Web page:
5. chaiselongue1 June 1, 2011 at 19:53 #

    For me, this one is the taste of Andalucia, and it’s one I’ve tried to copy at home too. I’m hoping you’re going to post more of these gazpacho recipes in time for the hot weather (which seems to have disappeared here today, but it will be back).

    • chicaandaluza June 1, 2011 at 21:22 #

      Rest assured, I´ve still got the “traditional” recipe up my sleeve!

  6. JamieAnne June 2, 2011 at 20:52 #

    I don’t think we have HP sauce. It would be wonderful with chips (fries or potato chips).

  7. narf77 May 28, 2013 at 21:20 #

    Erk! Didn’t realise it was “cold soup”…call me crazy but cold soup and I never gel (no puns intended), much like pizza with pineapple, any savoury dish with fruit and sea urchin roe (which ISN’T FOOD FOLKS…IT IS PURE POISON…DANGER WILL ROBINSON…DON’T EAT UNDER ANY CIRCUMSTANCES! consider yourselves warned!). I might leave this recipe here for those of you who live in hotter climes 😉

    • Chica Andaluza May 29, 2013 at 09:29 #

      Funny, I know some people really don’t “do” cold soup. Ok, what you need to do (because it has such a lovely taste) is to make the thicker version (a little more bread, very little water) and try it as a dip. That way is probably more authentically “Cordobés” and your brain won’t think it’s eating cold soup 🙂

      • narf77 May 29, 2013 at 09:48 #

        Good idea…might not work but worth a try 😉 But there won’t be ANY sea urchin roe involved whatsoever! 😉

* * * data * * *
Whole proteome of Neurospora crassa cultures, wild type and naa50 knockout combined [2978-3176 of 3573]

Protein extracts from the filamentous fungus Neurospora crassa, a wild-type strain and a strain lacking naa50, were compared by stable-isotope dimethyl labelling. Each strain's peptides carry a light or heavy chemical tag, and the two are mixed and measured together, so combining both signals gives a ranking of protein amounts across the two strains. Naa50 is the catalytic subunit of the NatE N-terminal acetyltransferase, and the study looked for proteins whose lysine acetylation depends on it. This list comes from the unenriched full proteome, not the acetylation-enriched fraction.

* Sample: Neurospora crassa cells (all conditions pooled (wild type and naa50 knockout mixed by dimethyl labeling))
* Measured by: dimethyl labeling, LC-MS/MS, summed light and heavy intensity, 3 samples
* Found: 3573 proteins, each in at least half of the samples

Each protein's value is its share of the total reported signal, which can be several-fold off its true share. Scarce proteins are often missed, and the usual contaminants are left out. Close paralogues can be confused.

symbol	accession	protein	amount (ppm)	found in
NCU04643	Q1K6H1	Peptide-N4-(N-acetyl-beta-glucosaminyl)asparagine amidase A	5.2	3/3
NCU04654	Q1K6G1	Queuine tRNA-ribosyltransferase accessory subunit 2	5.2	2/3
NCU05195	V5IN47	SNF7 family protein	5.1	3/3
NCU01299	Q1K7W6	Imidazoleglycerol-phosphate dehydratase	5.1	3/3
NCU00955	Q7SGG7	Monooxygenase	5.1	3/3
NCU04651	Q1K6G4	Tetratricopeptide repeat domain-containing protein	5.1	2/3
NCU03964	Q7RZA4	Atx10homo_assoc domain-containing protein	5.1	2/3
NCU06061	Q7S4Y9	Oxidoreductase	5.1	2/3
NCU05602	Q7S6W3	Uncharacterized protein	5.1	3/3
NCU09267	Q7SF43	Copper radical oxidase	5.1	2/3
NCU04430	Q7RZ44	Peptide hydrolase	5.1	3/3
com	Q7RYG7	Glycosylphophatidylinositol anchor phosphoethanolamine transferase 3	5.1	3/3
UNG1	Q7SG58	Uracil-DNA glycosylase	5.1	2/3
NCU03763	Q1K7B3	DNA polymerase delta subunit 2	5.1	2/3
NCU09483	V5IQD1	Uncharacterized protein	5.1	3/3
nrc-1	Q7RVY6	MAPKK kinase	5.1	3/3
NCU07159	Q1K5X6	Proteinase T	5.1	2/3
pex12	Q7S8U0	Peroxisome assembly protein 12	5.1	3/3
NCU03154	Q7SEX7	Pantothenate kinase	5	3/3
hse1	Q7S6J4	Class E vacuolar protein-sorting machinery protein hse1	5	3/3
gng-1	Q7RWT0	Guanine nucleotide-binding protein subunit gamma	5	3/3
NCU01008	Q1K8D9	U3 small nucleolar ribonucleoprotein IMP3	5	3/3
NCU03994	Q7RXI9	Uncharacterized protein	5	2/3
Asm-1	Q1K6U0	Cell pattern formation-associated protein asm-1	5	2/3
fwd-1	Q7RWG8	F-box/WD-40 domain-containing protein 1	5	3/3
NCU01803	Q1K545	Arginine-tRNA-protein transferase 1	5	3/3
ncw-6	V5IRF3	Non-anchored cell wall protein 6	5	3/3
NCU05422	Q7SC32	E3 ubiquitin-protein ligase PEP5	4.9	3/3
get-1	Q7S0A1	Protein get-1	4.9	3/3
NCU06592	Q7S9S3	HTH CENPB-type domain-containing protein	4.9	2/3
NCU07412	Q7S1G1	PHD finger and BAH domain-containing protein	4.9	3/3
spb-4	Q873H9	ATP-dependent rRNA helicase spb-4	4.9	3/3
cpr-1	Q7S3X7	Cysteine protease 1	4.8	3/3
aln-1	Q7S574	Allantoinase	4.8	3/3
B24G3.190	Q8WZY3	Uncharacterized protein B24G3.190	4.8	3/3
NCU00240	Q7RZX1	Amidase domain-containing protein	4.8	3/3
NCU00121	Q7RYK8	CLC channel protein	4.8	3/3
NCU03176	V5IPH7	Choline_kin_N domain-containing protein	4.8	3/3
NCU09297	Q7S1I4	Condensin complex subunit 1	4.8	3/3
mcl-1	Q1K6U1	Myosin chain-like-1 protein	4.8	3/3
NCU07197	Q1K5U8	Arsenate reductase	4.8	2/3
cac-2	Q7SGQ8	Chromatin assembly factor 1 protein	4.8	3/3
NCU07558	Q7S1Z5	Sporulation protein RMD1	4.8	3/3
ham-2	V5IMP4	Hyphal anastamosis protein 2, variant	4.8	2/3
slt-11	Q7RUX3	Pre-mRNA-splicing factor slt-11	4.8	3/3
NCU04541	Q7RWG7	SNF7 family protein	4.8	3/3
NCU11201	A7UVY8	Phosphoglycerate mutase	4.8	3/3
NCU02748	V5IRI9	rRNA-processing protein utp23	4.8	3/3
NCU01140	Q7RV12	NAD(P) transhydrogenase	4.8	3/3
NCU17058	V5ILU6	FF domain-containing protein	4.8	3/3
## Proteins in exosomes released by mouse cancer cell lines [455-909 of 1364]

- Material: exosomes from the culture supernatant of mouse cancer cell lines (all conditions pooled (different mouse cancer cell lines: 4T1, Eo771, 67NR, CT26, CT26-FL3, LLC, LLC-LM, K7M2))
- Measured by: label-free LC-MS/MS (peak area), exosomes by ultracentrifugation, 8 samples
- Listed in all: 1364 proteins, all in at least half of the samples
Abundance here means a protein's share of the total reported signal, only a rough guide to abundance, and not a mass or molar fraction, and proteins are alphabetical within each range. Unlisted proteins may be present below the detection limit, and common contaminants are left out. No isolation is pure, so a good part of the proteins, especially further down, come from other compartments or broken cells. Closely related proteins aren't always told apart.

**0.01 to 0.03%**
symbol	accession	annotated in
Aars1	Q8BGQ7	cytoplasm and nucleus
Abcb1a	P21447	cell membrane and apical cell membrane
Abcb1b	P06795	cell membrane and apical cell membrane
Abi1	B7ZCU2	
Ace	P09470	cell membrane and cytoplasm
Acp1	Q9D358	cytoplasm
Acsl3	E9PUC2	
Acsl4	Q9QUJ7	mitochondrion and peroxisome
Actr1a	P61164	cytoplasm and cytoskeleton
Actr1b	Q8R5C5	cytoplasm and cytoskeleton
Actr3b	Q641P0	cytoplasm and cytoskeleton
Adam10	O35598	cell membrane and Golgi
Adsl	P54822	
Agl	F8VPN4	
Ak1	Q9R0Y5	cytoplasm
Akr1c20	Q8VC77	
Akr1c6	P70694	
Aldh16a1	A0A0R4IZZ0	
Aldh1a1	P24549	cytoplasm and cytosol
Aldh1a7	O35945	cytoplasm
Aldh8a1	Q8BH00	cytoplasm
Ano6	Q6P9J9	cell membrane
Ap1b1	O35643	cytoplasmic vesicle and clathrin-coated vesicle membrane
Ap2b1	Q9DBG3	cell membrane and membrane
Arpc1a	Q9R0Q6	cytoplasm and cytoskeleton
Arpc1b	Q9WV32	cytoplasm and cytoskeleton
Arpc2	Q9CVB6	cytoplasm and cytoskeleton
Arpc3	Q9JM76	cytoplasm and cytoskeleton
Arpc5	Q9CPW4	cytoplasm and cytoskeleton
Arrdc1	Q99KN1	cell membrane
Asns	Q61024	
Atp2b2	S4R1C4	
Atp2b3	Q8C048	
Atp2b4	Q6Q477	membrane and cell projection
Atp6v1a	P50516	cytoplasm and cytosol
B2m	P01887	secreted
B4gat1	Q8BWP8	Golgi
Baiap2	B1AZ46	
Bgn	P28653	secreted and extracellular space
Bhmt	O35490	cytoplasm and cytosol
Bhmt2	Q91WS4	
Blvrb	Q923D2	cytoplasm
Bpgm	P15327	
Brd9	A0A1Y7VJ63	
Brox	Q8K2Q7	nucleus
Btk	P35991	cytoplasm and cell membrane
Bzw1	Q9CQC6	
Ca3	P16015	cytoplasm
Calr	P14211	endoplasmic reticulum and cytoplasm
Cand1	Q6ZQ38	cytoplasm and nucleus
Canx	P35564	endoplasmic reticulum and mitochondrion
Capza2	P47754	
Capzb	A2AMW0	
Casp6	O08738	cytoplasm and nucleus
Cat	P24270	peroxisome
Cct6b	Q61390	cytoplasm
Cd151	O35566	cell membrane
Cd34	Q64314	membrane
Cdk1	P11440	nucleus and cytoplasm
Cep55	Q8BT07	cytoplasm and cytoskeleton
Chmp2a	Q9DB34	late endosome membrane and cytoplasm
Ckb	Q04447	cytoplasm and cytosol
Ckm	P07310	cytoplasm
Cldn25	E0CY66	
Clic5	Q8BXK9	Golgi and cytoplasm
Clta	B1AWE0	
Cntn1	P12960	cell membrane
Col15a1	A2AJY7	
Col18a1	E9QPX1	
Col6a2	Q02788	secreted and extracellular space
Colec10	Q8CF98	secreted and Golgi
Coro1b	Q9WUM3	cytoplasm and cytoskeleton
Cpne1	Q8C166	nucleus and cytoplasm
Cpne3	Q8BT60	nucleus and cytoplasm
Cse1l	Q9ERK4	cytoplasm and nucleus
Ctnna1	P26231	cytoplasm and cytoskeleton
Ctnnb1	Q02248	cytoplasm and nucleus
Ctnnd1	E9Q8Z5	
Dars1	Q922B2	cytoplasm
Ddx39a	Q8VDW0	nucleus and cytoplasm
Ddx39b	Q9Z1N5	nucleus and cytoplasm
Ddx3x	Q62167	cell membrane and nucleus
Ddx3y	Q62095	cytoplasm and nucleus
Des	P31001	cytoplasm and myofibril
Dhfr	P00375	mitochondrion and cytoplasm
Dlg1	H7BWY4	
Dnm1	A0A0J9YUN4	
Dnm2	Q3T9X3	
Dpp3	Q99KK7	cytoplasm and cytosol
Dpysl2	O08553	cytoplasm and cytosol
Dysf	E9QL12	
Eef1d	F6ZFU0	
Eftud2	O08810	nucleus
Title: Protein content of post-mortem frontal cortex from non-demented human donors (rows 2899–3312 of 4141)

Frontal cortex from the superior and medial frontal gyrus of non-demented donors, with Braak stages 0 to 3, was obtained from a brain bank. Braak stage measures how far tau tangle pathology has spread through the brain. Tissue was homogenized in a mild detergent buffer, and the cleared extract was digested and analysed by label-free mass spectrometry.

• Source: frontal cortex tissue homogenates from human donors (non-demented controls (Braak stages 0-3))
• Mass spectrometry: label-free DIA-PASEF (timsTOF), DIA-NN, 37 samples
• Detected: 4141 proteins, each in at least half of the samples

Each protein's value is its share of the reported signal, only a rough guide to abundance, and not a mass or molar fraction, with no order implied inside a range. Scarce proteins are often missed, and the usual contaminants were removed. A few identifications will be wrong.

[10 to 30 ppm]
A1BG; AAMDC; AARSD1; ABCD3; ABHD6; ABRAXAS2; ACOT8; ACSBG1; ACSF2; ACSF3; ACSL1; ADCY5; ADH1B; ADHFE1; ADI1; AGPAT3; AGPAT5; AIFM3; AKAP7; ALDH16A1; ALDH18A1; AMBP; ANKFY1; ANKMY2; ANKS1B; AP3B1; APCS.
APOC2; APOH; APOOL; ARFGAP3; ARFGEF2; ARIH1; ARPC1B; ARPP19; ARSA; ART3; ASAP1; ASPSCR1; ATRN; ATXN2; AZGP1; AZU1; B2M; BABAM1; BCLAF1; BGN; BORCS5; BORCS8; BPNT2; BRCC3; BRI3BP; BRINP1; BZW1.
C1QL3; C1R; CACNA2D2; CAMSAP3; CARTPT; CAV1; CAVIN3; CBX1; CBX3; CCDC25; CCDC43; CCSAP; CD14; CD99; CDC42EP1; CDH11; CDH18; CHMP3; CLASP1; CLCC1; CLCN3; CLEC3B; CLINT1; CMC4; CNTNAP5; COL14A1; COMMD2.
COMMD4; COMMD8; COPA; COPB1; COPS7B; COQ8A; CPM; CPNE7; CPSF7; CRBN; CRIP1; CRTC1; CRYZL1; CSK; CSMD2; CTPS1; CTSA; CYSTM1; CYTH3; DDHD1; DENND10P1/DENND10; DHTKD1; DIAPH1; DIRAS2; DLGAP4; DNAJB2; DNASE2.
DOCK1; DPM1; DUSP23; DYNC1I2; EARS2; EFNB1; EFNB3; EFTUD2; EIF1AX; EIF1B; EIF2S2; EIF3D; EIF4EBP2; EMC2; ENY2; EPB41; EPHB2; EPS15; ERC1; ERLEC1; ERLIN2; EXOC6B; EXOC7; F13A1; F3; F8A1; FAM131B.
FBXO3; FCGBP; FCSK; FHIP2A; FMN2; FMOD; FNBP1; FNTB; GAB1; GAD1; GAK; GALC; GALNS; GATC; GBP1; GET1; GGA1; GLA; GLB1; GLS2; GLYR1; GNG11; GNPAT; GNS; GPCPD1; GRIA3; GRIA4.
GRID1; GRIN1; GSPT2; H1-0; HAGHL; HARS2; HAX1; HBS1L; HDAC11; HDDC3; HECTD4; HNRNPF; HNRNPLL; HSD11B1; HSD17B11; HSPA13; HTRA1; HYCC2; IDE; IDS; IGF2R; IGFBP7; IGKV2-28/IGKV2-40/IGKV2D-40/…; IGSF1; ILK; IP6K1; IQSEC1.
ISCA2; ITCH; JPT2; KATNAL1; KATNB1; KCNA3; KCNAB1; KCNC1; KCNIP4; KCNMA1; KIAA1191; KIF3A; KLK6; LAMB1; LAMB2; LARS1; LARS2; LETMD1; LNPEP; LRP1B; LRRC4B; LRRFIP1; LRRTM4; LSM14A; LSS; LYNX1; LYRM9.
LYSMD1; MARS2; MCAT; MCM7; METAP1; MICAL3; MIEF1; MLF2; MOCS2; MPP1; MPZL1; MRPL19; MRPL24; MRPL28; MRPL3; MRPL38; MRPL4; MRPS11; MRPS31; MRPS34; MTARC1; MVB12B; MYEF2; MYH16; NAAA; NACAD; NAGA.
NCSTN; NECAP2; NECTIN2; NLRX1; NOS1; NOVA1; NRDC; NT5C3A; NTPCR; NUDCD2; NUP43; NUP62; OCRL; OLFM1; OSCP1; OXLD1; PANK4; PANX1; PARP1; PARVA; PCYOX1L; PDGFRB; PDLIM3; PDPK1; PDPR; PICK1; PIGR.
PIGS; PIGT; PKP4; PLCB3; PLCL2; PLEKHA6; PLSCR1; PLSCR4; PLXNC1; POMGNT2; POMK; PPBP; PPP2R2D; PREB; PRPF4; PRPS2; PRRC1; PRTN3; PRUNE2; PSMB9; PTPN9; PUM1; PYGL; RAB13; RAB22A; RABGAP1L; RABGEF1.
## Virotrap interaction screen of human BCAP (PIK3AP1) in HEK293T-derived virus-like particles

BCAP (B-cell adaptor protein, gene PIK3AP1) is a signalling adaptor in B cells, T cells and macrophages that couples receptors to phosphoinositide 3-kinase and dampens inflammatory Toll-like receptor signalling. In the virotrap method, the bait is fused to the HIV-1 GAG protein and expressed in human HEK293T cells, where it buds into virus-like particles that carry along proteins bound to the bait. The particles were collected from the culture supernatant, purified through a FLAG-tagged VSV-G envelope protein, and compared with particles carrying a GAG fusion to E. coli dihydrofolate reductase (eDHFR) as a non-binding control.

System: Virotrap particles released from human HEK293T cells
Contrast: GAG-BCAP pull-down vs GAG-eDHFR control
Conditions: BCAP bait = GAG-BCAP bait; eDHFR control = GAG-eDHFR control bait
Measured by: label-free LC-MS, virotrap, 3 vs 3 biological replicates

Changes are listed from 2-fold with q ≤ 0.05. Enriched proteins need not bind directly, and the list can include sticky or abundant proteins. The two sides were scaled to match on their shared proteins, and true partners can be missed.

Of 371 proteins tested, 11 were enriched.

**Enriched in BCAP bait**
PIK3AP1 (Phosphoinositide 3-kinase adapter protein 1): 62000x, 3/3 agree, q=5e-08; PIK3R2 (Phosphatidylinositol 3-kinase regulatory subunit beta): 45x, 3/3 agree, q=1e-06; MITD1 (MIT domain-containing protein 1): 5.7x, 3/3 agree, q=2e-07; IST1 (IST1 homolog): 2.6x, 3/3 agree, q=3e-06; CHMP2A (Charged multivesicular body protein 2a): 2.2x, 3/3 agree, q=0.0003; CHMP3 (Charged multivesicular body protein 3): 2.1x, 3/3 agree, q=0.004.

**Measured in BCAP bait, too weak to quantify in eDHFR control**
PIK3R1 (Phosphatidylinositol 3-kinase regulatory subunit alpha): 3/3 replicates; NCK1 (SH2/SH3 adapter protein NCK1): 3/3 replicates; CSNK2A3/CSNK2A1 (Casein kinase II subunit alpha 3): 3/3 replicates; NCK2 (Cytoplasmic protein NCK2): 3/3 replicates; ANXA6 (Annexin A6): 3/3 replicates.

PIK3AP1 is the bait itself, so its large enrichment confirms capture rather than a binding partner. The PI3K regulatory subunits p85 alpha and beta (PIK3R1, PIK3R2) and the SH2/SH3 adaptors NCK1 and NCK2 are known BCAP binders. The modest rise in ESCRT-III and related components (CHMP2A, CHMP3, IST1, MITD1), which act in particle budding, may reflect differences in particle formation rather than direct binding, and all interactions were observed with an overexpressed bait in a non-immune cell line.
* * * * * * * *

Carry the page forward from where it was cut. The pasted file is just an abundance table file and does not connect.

• Chica Andaluza May 29, 2013 at 10:03 #

        Not recommended at all!

      • narf77 May 29, 2013 at 10:12 #

        😉

  8. Chica Andaluza July 15, 2012 at 21:04 #

    So glad you made this and thank you for the lovely mention. Sounds like a perfect lunch 🙂

  9. abrooke65 July 23, 2013 at 23:29 #

    Beautiful! This is so delicious and authentic. Love your blog!

  10. Chica Andaluza July 23, 2013 at 23:34 #

    Gracias – igualmente!

  11. Sarah Nuñez August 15, 2015 at 21:23 #

    I made your Salmorejo recipe last night. I have so many tomatoes, only 9 plants but all in full production right now! Previously I followed a Gibraltarian recipe and was a bit underwhelmed, but yours works so well. Very tasty, you get the whole tomato flavour. Thanks!

  12. Chica Andaluza August 15, 2015 at 22:40 #

    Oh I’m so pleased you made it and enjoyed it! Every time it turns out a little different as tomatoes vary in flavour, juice etc but you can tweak to make it work for you – more vinegar, less salt etc. Buen provecho 🙂

Trackbacks/Pingbacks

  1. Gazpacho | Rufus' Food and Spirits Guide - July 27, 2011

    […] check out this blended version over at Chica Andaluza. She also has a broad bean version and one that “originates from the beautiful city of […]

  2. » Salmorejo and pizza MySpanishAdventures.com - July 15, 2012

    […] was a breeze to make! I followed her recipe exactly. You can find her recipe here. I blended it up in my blender and then chilled it in the freezer for a few minutes while the pizza […]

  3. Old Favourites and Favourite Gadgets | Chica Andaluza - May 28, 2013

    […] Salmorejo (do click on the link for the recipe and a “how to) is a summer favourite, and now that I can buy tomatoes without taking out a mortgage to do so, this will be made every few days. […]

  4. Griddled Aubergines with Salsa Verde and Tomatoes | Chica Andaluza - June 16, 2015

    […] grudgingly agreed that it was “comestible” – that’s Spanish for edible! Luckily we also had salmorejo (another variation of the more traditional gazpacho) my very favourite summer soup, to save him […]

  5. There’s (almost) no such thing as a free lunch…. | Chica Andaluza - September 25, 2015

    […] Salmorejo (my very favourite cold soup) made from stale bread and tomatoes given to us by kindly brother-in-law. These are the ripe and ugly tomatoes which are used for soups and sauces […]